relating a story about their running into his wife's old boyfriend
I know I have trading in my blood because I always feel like I need to be in the crowd, even on my days off. However, I think I'd be happier in the clothing business.
Robert Wolk, options trader
Forbes, January 26, 1998, p. 72.
So who's the best trader you've ever seen? I'll tell you who the best trader ever was, but you certainly aren't going to have heard of him. ... We called him Charlie D. His real name was Charles DiFrancesca. ... He died about a year ago in his thirties. Cancer. But I tell you, no one took his spot in the pit, and he traded up until he died. Coming back to the pit after his first round of chemo, he took off his baseball cap and we all threw our trading cards up and cheered. The pit parted like in the Bible. Nobody ever took his spot on the top step, even when he was dying in the hospital. Wouldn't dare. that was his spot and still is in my mind.
anonymous CBOT floor broker
William D. Falloon
Charlie D.: The Story of the Legendary Bond Trader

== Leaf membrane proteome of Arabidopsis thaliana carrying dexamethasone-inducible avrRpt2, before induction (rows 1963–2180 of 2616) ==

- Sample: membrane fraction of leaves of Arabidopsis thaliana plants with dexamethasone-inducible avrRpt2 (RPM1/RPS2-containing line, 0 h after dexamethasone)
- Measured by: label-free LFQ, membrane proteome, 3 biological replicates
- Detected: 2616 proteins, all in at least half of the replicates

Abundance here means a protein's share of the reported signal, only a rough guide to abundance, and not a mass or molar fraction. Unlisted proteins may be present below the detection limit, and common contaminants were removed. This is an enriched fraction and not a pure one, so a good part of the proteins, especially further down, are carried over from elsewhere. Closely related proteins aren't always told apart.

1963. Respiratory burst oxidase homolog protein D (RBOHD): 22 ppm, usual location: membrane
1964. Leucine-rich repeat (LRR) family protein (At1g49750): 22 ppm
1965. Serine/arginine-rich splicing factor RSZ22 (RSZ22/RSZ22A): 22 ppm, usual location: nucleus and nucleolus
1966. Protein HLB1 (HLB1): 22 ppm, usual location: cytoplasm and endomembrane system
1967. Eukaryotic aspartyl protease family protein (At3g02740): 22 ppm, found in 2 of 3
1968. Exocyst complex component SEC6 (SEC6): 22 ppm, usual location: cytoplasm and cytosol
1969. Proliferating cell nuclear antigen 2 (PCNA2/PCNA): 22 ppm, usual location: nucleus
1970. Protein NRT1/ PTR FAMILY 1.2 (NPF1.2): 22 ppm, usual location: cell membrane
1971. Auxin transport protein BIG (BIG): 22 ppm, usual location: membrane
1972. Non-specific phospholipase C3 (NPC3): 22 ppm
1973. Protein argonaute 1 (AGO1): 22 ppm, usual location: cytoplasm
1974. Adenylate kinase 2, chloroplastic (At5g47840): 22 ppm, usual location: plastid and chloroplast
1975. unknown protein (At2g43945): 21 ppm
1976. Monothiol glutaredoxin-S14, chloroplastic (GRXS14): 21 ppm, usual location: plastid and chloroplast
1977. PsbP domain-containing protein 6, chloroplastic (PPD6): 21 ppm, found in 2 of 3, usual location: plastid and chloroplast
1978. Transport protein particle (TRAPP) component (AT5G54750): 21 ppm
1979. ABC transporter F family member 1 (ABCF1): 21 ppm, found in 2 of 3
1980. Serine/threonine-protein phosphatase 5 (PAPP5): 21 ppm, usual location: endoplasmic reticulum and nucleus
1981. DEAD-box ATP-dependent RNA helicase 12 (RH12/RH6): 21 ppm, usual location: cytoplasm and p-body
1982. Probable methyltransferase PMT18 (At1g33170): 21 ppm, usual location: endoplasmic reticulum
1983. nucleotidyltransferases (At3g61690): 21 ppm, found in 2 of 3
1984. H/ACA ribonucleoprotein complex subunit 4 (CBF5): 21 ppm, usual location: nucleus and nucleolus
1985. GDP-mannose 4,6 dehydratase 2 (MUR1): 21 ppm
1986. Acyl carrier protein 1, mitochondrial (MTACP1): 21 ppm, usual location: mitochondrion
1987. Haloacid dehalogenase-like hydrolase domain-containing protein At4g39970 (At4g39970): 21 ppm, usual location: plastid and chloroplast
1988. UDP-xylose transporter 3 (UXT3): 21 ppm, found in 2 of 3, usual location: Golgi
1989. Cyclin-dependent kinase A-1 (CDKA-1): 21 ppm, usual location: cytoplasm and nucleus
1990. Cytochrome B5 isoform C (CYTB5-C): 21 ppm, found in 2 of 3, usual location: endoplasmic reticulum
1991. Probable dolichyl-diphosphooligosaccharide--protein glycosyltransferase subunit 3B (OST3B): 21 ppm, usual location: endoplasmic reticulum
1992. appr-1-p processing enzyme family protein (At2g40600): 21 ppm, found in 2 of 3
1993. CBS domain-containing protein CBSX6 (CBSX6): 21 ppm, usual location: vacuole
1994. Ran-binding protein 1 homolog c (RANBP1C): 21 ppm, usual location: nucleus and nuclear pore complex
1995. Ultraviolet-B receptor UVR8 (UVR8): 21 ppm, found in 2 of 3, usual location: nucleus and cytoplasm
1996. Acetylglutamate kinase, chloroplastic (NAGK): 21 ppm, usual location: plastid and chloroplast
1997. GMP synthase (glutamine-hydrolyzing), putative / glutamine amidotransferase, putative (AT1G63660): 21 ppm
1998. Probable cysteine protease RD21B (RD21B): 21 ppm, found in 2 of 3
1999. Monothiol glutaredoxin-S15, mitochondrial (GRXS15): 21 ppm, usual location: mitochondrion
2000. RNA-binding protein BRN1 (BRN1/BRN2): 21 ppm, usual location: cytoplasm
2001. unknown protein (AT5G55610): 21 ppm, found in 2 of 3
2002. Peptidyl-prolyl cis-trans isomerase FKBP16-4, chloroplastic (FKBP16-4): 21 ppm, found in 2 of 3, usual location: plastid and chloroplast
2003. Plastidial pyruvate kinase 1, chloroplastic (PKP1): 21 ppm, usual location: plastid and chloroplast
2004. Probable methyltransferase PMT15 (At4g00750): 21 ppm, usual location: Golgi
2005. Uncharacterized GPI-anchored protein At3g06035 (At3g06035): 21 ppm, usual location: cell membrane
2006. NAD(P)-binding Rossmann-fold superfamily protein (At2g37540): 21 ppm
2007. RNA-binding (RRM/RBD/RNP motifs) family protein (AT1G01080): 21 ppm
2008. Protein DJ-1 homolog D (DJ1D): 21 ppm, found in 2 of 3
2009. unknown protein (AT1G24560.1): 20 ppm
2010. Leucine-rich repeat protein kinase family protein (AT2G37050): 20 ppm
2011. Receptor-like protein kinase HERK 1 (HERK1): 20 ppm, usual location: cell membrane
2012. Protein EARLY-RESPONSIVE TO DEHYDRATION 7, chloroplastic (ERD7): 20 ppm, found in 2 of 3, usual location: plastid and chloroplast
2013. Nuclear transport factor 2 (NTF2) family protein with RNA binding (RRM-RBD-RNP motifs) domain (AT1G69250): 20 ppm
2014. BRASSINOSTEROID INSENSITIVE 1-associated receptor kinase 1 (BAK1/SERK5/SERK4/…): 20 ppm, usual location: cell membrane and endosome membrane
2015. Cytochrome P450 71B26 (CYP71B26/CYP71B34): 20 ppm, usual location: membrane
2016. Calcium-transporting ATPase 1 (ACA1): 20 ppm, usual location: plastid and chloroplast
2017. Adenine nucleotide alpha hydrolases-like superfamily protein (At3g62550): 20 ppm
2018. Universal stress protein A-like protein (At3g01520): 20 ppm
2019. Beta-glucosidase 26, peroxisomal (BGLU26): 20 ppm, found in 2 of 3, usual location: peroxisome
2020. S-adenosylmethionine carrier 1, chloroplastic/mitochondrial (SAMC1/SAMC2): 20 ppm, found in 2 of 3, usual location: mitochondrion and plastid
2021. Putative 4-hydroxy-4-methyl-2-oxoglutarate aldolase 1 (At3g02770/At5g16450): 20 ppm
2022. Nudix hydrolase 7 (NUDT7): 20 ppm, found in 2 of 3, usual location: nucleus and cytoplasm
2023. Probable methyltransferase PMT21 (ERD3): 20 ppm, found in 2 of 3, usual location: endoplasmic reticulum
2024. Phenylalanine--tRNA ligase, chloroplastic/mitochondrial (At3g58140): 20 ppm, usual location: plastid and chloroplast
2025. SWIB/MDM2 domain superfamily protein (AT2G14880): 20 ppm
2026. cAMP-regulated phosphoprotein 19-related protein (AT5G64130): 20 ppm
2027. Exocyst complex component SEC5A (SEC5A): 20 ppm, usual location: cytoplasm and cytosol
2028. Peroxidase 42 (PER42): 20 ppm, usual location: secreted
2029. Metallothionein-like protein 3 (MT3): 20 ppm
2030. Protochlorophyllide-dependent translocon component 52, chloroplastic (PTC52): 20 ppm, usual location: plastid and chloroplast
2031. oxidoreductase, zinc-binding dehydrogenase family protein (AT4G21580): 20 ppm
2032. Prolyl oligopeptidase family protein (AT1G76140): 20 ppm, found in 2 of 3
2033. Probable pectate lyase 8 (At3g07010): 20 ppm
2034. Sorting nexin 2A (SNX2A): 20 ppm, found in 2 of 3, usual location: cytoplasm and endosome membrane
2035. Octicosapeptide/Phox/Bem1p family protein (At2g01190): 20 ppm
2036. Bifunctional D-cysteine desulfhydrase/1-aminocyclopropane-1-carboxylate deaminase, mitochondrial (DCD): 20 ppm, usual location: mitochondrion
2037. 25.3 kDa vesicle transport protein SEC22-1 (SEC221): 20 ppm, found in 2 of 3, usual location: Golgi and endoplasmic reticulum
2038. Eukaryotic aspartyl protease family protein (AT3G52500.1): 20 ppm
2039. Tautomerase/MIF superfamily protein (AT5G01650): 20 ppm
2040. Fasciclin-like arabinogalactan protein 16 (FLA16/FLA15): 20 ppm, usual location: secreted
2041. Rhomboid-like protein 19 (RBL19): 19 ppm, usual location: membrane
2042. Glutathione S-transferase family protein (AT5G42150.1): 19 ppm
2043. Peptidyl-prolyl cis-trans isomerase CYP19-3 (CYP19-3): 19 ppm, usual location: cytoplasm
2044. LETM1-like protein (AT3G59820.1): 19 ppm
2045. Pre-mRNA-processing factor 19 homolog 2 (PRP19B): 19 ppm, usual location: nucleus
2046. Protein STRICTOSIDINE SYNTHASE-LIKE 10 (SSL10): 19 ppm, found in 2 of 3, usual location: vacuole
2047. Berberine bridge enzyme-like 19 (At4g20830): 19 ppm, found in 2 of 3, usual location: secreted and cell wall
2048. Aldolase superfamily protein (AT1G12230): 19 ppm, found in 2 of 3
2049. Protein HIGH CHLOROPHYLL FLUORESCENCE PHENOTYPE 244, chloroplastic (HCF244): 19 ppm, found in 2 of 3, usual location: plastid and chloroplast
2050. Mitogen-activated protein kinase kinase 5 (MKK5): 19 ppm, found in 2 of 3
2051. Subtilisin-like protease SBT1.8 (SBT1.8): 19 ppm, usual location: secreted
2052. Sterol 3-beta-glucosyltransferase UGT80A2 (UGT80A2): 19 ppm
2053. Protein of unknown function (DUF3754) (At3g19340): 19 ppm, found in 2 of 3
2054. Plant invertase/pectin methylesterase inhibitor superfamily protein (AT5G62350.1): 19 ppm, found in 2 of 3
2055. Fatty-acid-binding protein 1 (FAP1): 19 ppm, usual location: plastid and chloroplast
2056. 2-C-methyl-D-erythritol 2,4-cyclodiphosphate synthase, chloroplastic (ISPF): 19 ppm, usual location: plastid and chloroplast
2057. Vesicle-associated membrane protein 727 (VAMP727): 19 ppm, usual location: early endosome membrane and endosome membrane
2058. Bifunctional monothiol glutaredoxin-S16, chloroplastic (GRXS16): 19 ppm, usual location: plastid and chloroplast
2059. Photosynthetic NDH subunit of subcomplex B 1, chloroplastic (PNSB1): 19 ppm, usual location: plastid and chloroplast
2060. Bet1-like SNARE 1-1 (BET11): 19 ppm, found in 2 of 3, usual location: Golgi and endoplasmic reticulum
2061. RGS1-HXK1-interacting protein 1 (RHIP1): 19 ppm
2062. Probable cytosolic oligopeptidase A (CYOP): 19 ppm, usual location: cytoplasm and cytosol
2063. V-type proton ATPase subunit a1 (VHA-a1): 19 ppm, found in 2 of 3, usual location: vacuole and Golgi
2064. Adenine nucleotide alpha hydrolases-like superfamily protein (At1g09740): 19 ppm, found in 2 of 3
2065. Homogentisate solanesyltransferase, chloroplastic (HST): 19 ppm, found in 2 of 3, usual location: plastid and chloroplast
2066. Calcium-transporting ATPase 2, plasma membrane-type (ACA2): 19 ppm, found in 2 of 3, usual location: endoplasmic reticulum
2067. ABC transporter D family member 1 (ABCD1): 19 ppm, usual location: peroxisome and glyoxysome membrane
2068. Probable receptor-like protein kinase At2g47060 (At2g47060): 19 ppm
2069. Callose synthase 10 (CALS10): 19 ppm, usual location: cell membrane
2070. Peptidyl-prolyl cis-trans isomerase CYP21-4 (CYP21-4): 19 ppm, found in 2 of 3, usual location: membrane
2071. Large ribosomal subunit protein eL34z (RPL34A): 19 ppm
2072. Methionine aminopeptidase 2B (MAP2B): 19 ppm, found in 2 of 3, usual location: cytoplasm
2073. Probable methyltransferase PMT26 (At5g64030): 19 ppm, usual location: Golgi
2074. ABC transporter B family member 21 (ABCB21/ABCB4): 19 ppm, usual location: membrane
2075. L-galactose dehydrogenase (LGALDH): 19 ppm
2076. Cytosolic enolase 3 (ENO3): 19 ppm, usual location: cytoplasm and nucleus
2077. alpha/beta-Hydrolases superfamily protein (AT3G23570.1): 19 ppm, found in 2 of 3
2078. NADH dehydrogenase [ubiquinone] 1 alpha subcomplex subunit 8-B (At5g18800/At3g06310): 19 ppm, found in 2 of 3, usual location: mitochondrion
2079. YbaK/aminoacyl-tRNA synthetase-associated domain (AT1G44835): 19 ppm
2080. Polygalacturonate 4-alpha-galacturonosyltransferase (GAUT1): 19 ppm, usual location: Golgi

Wiley, 1997, pp. 2-5
Despite state-of-the-art technology and the global herding ground, traders are an endangered species. Their most prominent characteristic, which is absolutely basic to everything they do and believe in, is their sense of, and quest for, independence. Like the buffalo, they prefer to run free as they graze in their particular stretch of the financial range.
Women of the Pits
1998, p. ix
The options and stock markets are closed today for Good Friday, and many traders left work early yesterday. 'It was busy in the first hour. It looks like everybody took the rest of the day off. It's only us idiots left here.'
Pacific Stock Exchange options trader
Wall Street Journal, April 2, 1999, p. C12
God is not a commodity trader. The evidence suggests that God doesn't even like commodity traders.
Futures, November, 1999, p. 18.
Options traders can get by with less math than you think. Tour de France cyclists don't need to know how to solve Newton's laws in order to bank around a curve. Indeed, thinking too much about physics while riding or playing tennis may prove a hindrance. But good traders do have to have the patience to understand the essential mechanism of replicating the factors they're trading.
The Journal of Derivatives, Winter 2000, p. 62
No matter what the models say, traders are not machines guided by silicon chips; they are impressionable and imitative; they run in flocks and retreat in hordes.
When Genius Failed: The Rise and Fall of Long-Term Capital Management
New York: Random House, 2000, p. 235
Thanks Don Chance